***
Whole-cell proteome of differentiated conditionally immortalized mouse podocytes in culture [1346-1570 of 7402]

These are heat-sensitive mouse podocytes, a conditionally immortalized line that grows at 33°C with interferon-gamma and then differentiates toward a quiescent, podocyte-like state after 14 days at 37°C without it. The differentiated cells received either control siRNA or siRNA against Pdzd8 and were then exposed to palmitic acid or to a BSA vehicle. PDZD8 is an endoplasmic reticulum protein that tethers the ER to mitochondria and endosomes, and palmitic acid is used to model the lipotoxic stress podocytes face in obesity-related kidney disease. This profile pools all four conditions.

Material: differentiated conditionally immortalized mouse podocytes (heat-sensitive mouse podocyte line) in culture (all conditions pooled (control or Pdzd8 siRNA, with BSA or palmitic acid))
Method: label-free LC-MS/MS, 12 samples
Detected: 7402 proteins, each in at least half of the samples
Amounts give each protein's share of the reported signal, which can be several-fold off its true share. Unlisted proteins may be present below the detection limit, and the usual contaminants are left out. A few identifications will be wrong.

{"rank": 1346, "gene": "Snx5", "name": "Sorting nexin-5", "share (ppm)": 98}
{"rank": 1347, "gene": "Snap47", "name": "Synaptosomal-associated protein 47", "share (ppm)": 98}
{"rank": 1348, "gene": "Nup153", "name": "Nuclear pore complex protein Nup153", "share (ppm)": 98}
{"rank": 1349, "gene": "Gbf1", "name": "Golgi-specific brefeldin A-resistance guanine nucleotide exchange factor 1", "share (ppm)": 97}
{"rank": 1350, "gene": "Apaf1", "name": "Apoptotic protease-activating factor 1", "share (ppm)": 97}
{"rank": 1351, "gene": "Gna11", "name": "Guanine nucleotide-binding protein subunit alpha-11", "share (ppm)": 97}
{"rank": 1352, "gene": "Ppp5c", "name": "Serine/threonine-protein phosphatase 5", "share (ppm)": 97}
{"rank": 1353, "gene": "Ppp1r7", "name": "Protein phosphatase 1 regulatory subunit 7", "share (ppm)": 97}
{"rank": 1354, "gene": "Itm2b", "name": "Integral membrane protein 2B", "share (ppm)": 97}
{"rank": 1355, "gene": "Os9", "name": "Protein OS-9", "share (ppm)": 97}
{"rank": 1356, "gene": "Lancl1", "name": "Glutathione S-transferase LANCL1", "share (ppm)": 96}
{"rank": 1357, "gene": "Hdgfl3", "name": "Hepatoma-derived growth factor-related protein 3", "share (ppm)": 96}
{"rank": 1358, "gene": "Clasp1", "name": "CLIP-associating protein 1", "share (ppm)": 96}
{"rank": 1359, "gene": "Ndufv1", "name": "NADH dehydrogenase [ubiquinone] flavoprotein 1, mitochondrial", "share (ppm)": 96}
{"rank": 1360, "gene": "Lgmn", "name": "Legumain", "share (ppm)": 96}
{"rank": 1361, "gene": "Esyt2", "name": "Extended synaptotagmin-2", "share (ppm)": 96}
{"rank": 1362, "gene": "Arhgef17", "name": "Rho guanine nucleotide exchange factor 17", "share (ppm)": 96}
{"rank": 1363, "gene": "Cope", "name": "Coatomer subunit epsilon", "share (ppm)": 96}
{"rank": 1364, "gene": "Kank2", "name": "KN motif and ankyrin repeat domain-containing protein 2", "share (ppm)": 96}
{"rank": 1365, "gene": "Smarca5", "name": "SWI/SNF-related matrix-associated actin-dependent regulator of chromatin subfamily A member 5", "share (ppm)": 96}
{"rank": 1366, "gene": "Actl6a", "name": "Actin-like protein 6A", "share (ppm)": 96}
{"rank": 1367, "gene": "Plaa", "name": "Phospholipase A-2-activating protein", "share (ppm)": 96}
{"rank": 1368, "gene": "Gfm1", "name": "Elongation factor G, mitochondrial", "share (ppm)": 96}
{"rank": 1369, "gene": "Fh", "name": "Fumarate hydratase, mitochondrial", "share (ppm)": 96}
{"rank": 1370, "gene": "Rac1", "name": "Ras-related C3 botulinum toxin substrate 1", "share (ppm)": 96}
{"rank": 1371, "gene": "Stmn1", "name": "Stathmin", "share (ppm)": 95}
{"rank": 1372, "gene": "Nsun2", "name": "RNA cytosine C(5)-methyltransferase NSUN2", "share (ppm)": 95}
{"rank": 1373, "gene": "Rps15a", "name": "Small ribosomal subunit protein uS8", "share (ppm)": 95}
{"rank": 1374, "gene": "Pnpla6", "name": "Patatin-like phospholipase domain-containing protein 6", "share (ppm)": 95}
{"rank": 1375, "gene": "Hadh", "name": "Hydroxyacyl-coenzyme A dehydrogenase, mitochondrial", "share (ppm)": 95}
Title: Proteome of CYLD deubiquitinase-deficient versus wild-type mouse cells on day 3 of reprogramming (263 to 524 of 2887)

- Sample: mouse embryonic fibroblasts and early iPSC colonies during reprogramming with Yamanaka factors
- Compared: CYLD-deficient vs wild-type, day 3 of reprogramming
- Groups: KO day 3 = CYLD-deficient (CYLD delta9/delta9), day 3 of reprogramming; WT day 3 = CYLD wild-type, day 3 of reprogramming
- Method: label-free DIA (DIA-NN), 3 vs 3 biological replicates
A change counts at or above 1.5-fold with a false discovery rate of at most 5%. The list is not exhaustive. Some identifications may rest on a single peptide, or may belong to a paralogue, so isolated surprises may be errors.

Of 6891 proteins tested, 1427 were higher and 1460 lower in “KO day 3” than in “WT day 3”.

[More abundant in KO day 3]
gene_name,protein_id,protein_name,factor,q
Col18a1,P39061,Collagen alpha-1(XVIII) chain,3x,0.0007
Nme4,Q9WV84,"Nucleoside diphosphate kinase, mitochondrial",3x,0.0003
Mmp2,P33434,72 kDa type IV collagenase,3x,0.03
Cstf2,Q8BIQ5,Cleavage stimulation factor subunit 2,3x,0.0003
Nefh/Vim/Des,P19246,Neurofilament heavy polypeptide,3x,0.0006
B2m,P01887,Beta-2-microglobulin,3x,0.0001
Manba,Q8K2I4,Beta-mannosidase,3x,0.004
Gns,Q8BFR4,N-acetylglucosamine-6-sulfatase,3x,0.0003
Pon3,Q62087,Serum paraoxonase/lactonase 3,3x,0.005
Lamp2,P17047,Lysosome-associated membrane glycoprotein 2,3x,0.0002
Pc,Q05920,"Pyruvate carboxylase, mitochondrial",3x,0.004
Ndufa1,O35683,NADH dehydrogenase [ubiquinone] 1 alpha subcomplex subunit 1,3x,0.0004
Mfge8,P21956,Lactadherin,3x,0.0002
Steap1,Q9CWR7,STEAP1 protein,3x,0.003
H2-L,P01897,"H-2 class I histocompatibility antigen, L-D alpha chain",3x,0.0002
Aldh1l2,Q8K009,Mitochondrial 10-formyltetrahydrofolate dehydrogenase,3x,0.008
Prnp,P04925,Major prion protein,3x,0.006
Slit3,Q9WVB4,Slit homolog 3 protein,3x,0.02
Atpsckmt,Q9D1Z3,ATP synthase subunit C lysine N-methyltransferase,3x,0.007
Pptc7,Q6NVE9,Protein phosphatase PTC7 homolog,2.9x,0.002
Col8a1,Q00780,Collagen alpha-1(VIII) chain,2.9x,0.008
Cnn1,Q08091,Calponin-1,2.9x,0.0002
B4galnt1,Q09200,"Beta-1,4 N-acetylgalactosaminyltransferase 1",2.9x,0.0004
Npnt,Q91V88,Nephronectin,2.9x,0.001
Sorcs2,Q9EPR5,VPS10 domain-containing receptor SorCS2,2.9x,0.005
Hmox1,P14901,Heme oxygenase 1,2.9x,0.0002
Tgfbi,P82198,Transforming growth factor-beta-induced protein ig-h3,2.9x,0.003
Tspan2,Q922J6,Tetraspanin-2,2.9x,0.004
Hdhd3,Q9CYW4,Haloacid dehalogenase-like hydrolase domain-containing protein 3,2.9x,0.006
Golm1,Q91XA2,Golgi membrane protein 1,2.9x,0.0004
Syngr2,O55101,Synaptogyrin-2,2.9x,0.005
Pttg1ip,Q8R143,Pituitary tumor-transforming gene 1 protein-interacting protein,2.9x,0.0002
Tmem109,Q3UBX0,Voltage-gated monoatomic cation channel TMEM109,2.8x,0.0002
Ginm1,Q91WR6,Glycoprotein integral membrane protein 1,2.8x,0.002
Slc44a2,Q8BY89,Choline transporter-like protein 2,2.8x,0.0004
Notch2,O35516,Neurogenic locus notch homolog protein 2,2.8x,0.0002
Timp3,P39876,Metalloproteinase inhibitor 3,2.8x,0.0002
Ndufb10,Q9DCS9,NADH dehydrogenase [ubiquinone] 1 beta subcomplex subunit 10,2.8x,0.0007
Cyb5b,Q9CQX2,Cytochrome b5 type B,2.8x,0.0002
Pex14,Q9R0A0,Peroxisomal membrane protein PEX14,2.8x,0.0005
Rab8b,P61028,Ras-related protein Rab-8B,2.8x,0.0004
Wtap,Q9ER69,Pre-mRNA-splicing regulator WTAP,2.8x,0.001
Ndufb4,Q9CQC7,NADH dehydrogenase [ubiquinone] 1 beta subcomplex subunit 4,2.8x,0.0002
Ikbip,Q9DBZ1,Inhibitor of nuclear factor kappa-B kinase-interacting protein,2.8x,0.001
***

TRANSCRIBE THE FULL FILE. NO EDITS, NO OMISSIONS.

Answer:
Whole-cell proteome of differentiated conditionally immortalized mouse podocytes in culture [1346-1570 of 7402]

These are heat-sensitive mouse podocytes, a conditionally immortalized line that grows at 33°C with interferon-gamma and then differentiates toward a quiescent, podocyte-like state after 14 days at 37°C without it. The differentiated cells received either control siRNA or siRNA against Pdzd8 and were then exposed to palmitic acid or to a BSA vehicle. PDZD8 is an endoplasmic reticulum protein that tethers the ER to mitochondria and endosomes, and palmitic acid is used to model the lipotoxic stress podocytes face in obesity-related kidney disease. This profile pools all four conditions.

Material: differentiated conditionally immortalized mouse podocytes (heat-sensitive mouse podocyte line) in culture (all conditions pooled (control or Pdzd8 siRNA, with BSA or palmitic acid))
Method: label-free LC-MS/MS, 12 samples
Detected: 7402 proteins, each in at least half of the samples
Amounts give each protein's share of the reported signal, which can be several-fold off its true share. Unlisted proteins may be present below the detection limit, and the usual contaminants are left out. A few identifications will be wrong.

{"rank": 1346, "gene": "Snx5", "name": "Sorting nexin-5", "share (ppm)": 98}
{"rank": 1347, "gene": "Snap47", "name": "Synaptosomal-associated protein 47", "share (ppm)": 98}
{"rank": 1348, "gene": "Nup153", "name": "Nuclear pore complex protein Nup153", "share (ppm)": 98}
{"rank": 1349, "gene": "Gbf1", "name": "Golgi-specific brefeldin A-resistance guanine nucleotide exchange factor 1", "share (ppm)": 97}
{"rank": 1350, "gene": "Apaf1", "name": "Apoptotic protease-activating factor 1", "share (ppm)": 97}
{"rank": 1351, "gene": "Gna11", "name": "Guanine nucleotide-binding protein subunit alpha-11", "share (ppm)": 97}
{"rank": 1352, "gene": "Ppp5c", "name": "Serine/threonine-protein phosphatase 5", "share (ppm)": 97}
{"rank": 1353, "gene": "Ppp1r7", "name": "Protein phosphatase 1 regulatory subunit 7", "share (ppm)": 97}
{"rank": 1354, "gene": "Itm2b", "name": "Integral membrane protein 2B", "share (ppm)": 97}
{"rank": 1355, "gene": "Os9", "name": "Protein OS-9", "share (ppm)": 97}
{"rank": 1356, "gene": "Lancl1", "name": "Glutathione S-transferase LANCL1", "share (ppm)": 96}
{"rank": 1357, "gene": "Hdgfl3", "name": "Hepatoma-derived growth factor-related protein 3", "share (ppm)": 96}
{"rank": 1358, "gene": "Clasp1", "name": "CLIP-associating protein 1", "share (ppm)": 96}
{"rank": 1359, "gene": "Ndufv1", "name": "NADH dehydrogenase [ubiquinone] flavoprotein 1, mitochondrial", "share (ppm)": 96}
{"rank": 1360, "gene": "Lgmn", "name": "Legumain", "share (ppm)": 96}
{"rank": 1361, "gene": "Esyt2", "name": "Extended synaptotagmin-2", "share (ppm)": 96}
{"rank": 1362, "gene": "Arhgef17", "name": "Rho guanine nucleotide exchange factor 17", "share (ppm)": 96}
{"rank": 1363, "gene": "Cope", "name": "Coatomer subunit epsilon", "share (ppm)": 96}
{"rank": 1364, "gene": "Kank2", "name": "KN motif and ankyrin repeat domain-containing protein 2", "share (ppm)": 96}
{"rank": 1365, "gene": "Smarca5", "name": "SWI/SNF-related matrix-associated actin-dependent regulator of chromatin subfamily A member 5", "share (ppm)": 96}
{"rank": 1366, "gene": "Actl6a", "name": "Actin-like protein 6A", "share (ppm)": 96}
{"rank": 1367, "gene": "Plaa", "name": "Phospholipase A-2-activating protein", "share (ppm)": 96}
{"rank": 1368, "gene": "Gfm1", "name": "Elongation factor G, mitochondrial", "share (ppm)": 96}
{"rank": 1369, "gene": "Fh", "name": "Fumarate hydratase, mitochondrial", "share (ppm)": 96}
{"rank": 1370, "gene": "Rac1", "name": "Ras-related C3 botulinum toxin substrate 1", "share (ppm)": 96}
{"rank": 1371, "gene": "Stmn1", "name": "Stathmin", "share (ppm)": 95}
{"rank": 1372, "gene": "Nsun2", "name": "RNA cytosine C(5)-methyltransferase NSUN2", "share (ppm)": 95}
{"rank": 1373, "gene": "Rps15a", "name": "Small ribosomal subunit protein uS8", "share (ppm)": 95}
{"rank": 1374, "gene": "Pnpla6", "name": "Patatin-like phospholipase domain-containing protein 6", "share (ppm)": 95}
{"rank": 1375, "gene": "Hadh", "name": "Hydroxyacyl-coenzyme A dehydrogenase, mitochondrial", "share (ppm)": 95}
Title: Proteome of CYLD deubiquitinase-deficient versus wild-type mouse cells on day 3 of reprogramming (263 to 524 of 2887)

- Sample: mouse embryonic fibroblasts and early iPSC colonies during reprogramming with Yamanaka factors
- Compared: CYLD-deficient vs wild-type, day 3 of reprogramming
- Groups: KO day 3 = CYLD-deficient (CYLD delta9/delta9), day 3 of reprogramming; WT day 3 = CYLD wild-type, day 3 of reprogramming
- Method: label-free DIA (DIA-NN), 3 vs 3 biological replicates
A change counts at or above 1.5-fold with a false discovery rate of at most 5%. The list is not exhaustive. Some identifications may rest on a single peptide, or may belong to a paralogue, so isolated surprises may be errors.

Of 6891 proteins tested, 1427 were higher and 1460 lower in “KO day 3” than in “WT day 3”.

[More abundant in KO day 3]
gene_name,protein_id,protein_name,factor,q
Col18a1,P39061,Collagen alpha-1(XVIII) chain,3x,0.0007
Nme4,Q9WV84,"Nucleoside diphosphate kinase, mitochondrial",3x,0.0003
Mmp2,P33434,72 kDa type IV collagenase,3x,0.03
Cstf2,Q8BIQ5,Cleavage stimulation factor subunit 2,3x,0.0003
Nefh/Vim/Des,P19246,Neurofilament heavy polypeptide,3x,0.0006
B2m,P01887,Beta-2-microglobulin,3x,0.0001
Manba,Q8K2I4,Beta-mannosidase,3x,0.004
Gns,Q8BFR4,N-acetylglucosamine-6-sulfatase,3x,0.0003
Pon3,Q62087,Serum paraoxonase/lactonase 3,3x,0.005
Lamp2,P17047,Lysosome-associated membrane glycoprotein 2,3x,0.0002
Pc,Q05920,"Pyruvate carboxylase, mitochondrial",3x,0.004
Ndufa1,O35683,NADH dehydrogenase [ubiquinone] 1 alpha subcomplex subunit 1,3x,0.0004
Mfge8,P21956,Lactadherin,3x,0.0002
Steap1,Q9CWR7,STEAP1 protein,3x,0.003
H2-L,P01897,"H-2 class I histocompatibility antigen, L-D alpha chain",3x,0.0002
Aldh1l2,Q8K009,Mitochondrial 10-formyltetrahydrofolate dehydrogenase,3x,0.008
Prnp,P04925,Major prion protein,3x,0.006
Slit3,Q9WVB4,Slit homolog 3 protein,3x,0.02
Atpsckmt,Q9D1Z3,ATP synthase subunit C lysine N-methyltransferase,3x,0.007
Pptc7,Q6NVE9,Protein phosphatase PTC7 homolog,2.9x,0.002
Col8a1,Q00780,Collagen alpha-1(VIII) chain,2.9x,0.008
Cnn1,Q08091,Calponin-1,2.9x,0.0002
B4galnt1,Q09200,"Beta-1,4 N-acetylgalactosaminyltransferase 1",2.9x,0.0004
Npnt,Q91V88,Nephronectin,2.9x,0.001
Sorcs2,Q9EPR5,VPS10 domain-containing receptor SorCS2,2.9x,0.005
Hmox1,P14901,Heme oxygenase 1,2.9x,0.0002
Tgfbi,P82198,Transforming growth factor-beta-induced protein ig-h3,2.9x,0.003
Tspan2,Q922J6,Tetraspanin-2,2.9x,0.004
Hdhd3,Q9CYW4,Haloacid dehalogenase-like hydrolase domain-containing protein 3,2.9x,0.006
Golm1,Q91XA2,Golgi membrane protein 1,2.9x,0.0004
Syngr2,O55101,Synaptogyrin-2,2.9x,0.005
Pttg1ip,Q8R143,Pituitary tumor-transforming gene 1 protein-interacting protein,2.9x,0.0002
Tmem109,Q3UBX0,Voltage-gated monoatomic cation channel TMEM109,2.8x,0.0002
Ginm1,Q91WR6,Glycoprotein integral membrane protein 1,2.8x,0.002
Slc44a2,Q8BY89,Choline transporter-like protein 2,2.8x,0.0004
Notch2,O35516,Neurogenic locus notch homolog protein 2,2.8x,0.0002
Timp3,P39876,Metalloproteinase inhibitor 3,2.8x,0.0002
Ndufb10,Q9DCS9,NADH dehydrogenase [ubiquinone] 1 beta subcomplex subunit 10,2.8x,0.0007
Cyb5b,Q9CQX2,Cytochrome b5 type B,2.8x,0.0002
Pex14,Q9R0A0,Peroxisomal membrane protein PEX14,2.8x,0.0005
Rab8b,P61028,Ras-related protein Rab-8B,2.8x,0.0004
Wtap,Q9ER69,Pre-mRNA-splicing regulator WTAP,2.8x,0.001
Ndufb4,Q9CQC7,NADH dehydrogenase [ubiquinone] 1 beta subcomplex subunit 4,2.8x,0.0002
Ikbip,Q9DBZ1,Inhibitor of nuclear factor kappa-B kinase-interacting protein,2.8x,0.001